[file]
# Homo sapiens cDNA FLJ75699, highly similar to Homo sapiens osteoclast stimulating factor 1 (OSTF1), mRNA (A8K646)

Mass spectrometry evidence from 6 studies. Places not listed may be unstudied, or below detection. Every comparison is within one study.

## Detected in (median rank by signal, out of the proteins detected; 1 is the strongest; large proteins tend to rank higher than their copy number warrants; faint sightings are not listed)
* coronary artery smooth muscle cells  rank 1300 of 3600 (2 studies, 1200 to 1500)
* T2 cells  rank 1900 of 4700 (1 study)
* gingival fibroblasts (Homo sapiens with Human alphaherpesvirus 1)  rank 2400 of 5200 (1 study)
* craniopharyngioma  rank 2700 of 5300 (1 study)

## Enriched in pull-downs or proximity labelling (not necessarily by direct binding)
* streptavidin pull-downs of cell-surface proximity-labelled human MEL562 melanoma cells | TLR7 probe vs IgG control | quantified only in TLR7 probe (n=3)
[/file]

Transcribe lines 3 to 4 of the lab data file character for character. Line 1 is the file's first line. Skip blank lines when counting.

## Detected in (median rank by signal, out of the proteins detected; 1 is the strongest; large proteins tend to rank higher than their copy number warrants; faint sightings are not listed)
* coronary artery smooth muscle cells  rank 1300 of 3600 (2 studies, 1200 to 1500)